By Philip Jankowski
Killeen Daily Herald
WACO - A federal judge delayed the criminal trial for Pfc. Naser Jason Abdo, resetting it for May 21 and going against Abdo's wishes to start the proceedings later this month.
In a written motion unsealed Monday, U.S. District Judge Walter S. Smith Jr. ruled that Abdo's interests would be better served by postponing the trial to give the soldier's new defense team time to prepare. The judge also set deadlines for any plea agreement and hearings for pre-trial motions.
In late December, Smith appointed Abdo a new attorney after the soldier expressed disagreements with his original court-appointed defense team. Abdo now is represented by Copperas Cove attorney Zachary L. Boyd. The judge has placed a gag order on all attorneys involved in the case, and Boyd did not return calls to his office Tuesday.
Abdo, 21, is charged with nine federal weapons charges and other charges stemming from an alleged plot to kill Fort Hood soldiers. If convicted of the most serious offense, attempted murder of officers or employees of the United States, Abdo could face up to life in prison. The soldier remains in custody at an undisclosed federal holding facility.
When Abdo was arrested July 27, court documents show that he was found with several materials that federal investigators believe he intended to use in assembling shrapnel bombs. An FBI investigator testified during probable cause hearing that Abdo was within hours of completing the bombs.
Court documents state that Abdo intended to detonate the bombs at a restaurant frequented by Fort Hood soldiers and then shoot survivors with a handgun. Killeen police officers found pressure cookers, shotgun shells, clocks, gun powder and other materials when they arrested Abdo at a local hotel within walking distance of the Army post.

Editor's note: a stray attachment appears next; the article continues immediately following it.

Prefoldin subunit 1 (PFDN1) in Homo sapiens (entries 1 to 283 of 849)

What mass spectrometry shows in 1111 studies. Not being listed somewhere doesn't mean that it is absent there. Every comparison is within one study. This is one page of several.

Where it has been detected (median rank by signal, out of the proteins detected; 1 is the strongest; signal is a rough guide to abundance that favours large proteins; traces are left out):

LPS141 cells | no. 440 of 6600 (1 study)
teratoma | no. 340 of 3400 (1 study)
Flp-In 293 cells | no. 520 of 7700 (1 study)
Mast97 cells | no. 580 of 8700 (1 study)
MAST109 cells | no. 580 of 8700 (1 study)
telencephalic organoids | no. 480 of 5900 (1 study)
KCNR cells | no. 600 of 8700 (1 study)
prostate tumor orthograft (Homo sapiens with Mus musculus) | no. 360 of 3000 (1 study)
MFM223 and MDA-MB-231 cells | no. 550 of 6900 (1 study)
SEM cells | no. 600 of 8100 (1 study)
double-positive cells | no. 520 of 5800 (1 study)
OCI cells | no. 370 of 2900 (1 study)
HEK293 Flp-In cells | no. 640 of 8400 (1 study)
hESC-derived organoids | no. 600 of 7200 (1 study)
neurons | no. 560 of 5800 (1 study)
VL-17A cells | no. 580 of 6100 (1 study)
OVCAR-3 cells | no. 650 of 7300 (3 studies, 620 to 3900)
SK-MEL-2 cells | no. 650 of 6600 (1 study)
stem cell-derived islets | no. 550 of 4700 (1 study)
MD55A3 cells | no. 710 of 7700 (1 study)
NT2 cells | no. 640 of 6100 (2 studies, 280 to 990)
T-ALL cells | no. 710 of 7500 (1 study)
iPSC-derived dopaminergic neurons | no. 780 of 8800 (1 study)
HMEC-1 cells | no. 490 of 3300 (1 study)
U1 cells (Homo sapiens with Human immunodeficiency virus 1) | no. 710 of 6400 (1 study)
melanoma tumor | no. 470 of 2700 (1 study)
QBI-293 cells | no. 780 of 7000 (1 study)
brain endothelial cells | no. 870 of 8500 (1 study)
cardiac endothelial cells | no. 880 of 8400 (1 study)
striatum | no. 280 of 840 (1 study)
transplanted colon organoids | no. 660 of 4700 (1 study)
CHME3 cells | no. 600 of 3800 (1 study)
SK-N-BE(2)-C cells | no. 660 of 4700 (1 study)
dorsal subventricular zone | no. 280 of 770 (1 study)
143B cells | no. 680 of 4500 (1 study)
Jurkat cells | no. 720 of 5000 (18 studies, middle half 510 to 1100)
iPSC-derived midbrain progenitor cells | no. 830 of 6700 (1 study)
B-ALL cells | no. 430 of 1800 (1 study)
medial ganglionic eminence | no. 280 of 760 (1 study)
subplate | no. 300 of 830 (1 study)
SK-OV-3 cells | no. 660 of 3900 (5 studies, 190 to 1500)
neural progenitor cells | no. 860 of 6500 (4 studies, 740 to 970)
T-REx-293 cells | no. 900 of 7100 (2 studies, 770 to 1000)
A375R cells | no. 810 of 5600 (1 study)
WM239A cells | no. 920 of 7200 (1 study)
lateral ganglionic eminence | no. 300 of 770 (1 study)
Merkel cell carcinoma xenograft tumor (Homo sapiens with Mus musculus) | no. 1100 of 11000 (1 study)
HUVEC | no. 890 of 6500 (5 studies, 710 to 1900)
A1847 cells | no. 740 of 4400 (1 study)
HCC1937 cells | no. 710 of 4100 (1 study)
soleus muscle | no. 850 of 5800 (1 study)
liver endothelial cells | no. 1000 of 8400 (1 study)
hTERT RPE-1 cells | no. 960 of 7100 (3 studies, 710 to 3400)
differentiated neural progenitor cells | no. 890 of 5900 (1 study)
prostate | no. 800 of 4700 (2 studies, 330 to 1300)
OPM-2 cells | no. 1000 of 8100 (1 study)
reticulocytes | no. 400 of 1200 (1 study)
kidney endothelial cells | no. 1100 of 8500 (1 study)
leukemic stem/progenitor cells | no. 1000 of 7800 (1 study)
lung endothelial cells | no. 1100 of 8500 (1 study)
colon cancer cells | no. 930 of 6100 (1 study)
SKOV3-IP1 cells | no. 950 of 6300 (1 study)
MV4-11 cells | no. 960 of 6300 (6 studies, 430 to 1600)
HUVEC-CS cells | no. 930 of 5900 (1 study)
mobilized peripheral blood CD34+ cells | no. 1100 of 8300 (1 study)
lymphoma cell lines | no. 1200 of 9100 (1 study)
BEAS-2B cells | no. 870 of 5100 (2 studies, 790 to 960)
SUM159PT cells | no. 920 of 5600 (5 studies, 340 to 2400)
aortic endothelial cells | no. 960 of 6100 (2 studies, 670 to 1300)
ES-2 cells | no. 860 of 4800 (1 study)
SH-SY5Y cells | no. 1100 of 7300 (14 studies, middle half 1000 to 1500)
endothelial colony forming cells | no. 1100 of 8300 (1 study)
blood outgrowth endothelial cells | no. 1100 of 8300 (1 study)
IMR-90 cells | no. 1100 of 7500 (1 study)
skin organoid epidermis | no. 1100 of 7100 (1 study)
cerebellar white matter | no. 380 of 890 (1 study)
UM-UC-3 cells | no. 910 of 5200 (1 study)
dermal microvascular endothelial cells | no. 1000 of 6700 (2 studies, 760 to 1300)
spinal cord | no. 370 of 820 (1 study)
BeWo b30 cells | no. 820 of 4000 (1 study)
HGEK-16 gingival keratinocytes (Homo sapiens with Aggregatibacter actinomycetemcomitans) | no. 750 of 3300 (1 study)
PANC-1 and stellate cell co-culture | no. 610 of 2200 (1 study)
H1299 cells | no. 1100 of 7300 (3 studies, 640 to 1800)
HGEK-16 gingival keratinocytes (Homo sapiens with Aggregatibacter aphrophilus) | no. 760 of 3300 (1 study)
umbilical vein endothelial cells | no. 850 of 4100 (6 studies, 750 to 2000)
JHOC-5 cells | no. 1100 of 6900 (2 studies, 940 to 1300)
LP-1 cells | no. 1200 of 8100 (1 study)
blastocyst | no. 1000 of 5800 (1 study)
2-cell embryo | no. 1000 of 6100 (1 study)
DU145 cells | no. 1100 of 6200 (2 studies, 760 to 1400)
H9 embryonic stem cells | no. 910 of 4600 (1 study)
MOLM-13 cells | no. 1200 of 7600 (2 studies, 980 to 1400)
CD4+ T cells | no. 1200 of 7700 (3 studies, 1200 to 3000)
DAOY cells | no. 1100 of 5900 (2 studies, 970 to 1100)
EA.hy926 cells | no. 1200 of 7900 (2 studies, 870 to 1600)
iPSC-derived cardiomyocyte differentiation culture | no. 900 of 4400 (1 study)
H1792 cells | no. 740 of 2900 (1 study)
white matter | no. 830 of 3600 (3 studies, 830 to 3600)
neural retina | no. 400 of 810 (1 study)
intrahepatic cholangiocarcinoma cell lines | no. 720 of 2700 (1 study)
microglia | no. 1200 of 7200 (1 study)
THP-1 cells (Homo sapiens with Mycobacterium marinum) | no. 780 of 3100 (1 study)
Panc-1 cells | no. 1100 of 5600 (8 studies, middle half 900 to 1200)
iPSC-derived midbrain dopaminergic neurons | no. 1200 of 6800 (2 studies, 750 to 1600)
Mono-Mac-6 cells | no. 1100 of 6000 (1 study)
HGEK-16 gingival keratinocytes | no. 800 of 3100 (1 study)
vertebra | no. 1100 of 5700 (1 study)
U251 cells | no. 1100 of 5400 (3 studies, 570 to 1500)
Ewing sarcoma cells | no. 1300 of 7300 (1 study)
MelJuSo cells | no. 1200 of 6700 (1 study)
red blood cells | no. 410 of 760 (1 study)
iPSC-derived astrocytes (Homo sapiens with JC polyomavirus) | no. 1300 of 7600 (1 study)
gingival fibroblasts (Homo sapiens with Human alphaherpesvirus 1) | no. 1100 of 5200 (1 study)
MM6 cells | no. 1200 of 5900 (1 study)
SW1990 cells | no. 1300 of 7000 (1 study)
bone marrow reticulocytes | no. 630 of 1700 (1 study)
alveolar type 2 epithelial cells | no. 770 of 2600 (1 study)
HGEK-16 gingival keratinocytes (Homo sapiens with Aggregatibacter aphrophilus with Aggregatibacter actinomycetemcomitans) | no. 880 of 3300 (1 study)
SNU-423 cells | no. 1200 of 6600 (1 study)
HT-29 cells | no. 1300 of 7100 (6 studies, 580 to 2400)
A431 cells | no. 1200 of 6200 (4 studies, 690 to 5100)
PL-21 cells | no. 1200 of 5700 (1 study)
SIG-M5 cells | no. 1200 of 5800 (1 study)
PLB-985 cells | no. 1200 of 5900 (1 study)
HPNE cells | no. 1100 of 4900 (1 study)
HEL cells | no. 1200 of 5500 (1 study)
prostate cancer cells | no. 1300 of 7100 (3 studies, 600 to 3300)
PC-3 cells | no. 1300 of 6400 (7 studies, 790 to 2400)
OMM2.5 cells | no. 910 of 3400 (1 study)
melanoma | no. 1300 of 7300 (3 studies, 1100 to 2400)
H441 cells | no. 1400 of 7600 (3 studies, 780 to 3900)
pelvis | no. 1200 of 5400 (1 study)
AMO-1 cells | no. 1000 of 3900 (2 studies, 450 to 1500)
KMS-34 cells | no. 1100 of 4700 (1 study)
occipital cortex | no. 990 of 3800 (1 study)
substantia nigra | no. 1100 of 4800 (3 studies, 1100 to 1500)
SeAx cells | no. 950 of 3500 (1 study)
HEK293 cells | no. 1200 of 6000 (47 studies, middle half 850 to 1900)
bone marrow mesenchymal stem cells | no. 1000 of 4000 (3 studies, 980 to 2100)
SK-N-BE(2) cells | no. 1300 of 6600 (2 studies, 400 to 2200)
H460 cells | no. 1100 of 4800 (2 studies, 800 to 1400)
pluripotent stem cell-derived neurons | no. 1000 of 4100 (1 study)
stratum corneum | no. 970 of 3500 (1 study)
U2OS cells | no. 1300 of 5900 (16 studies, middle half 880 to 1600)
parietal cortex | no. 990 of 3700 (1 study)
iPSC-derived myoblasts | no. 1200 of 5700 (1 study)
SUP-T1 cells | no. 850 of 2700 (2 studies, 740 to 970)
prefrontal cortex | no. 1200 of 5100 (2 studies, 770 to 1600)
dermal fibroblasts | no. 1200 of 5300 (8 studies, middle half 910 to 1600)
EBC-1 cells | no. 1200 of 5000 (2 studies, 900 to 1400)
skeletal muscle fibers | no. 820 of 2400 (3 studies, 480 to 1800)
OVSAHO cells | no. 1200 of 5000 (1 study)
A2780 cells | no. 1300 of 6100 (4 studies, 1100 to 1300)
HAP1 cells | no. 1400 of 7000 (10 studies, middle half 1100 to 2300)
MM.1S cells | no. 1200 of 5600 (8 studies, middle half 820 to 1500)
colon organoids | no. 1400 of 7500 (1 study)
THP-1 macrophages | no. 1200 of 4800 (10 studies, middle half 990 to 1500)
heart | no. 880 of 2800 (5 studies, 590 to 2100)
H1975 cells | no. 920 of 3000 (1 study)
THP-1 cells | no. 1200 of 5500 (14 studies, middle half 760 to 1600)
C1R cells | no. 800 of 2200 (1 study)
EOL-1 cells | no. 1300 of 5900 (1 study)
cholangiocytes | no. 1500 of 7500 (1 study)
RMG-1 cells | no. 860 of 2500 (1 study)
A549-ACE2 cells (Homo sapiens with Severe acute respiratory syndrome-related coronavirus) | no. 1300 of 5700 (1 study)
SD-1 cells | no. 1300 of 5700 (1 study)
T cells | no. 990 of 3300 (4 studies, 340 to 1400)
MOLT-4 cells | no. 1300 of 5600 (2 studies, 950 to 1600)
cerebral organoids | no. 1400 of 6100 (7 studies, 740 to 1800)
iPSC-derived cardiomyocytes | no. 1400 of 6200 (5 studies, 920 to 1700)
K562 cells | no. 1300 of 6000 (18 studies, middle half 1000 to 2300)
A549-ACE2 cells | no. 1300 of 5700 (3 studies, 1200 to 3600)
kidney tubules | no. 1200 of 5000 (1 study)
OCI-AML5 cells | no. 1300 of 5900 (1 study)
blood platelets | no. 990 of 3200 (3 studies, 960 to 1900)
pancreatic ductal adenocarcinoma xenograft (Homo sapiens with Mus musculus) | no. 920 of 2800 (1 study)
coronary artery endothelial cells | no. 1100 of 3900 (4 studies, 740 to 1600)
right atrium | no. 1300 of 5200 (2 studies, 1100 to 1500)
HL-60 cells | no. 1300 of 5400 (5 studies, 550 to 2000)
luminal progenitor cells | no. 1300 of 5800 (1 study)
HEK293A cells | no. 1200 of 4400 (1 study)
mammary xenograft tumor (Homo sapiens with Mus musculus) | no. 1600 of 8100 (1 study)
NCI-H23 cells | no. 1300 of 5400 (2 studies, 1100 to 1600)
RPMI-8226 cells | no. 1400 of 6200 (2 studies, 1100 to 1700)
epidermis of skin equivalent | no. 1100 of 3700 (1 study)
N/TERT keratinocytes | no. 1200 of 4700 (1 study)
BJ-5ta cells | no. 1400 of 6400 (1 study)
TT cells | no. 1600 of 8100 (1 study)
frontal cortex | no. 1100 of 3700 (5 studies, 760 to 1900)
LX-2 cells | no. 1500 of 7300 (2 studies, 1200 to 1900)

According to FBI officials, Abdo admitted to the bombing plot while in custody at the Killeen City Jail. The soldier also told a Nashville television station he originally intended to kill an officer at his assigned post in Fort Campbell, Ky.
When officials became suspicious of his actions in Kentucky, Abdo fled the post. Army officials listed the soldier as AWOL on July 4. He emerged in Killeen around July 26, when witnesses spotted him at a local gun store and military surplus retailer.
A tip from a former police officer and gun store clerk led police to Abdo, who filed for conscientious objector status to avoid a deployment to Afghanistan in 2009. The soldier's filing attracted national media attention. At the time, Abdo said he wished to be a positive example of a peaceful Muslim.
Pentagon officials granted Abdo's conscientious objector status, but Fort Campbell officials later charged the soldier with possession of child pornography, halting his discharge from the Army.
When Abdo was arrested in Killeen, police also found a bomb recipe printed in an al-Qaida publication.
Contact Philip Jankowski at firstname.lastname@example.org or (254) 501-7553. Follow him on Twitter at KDHcrime.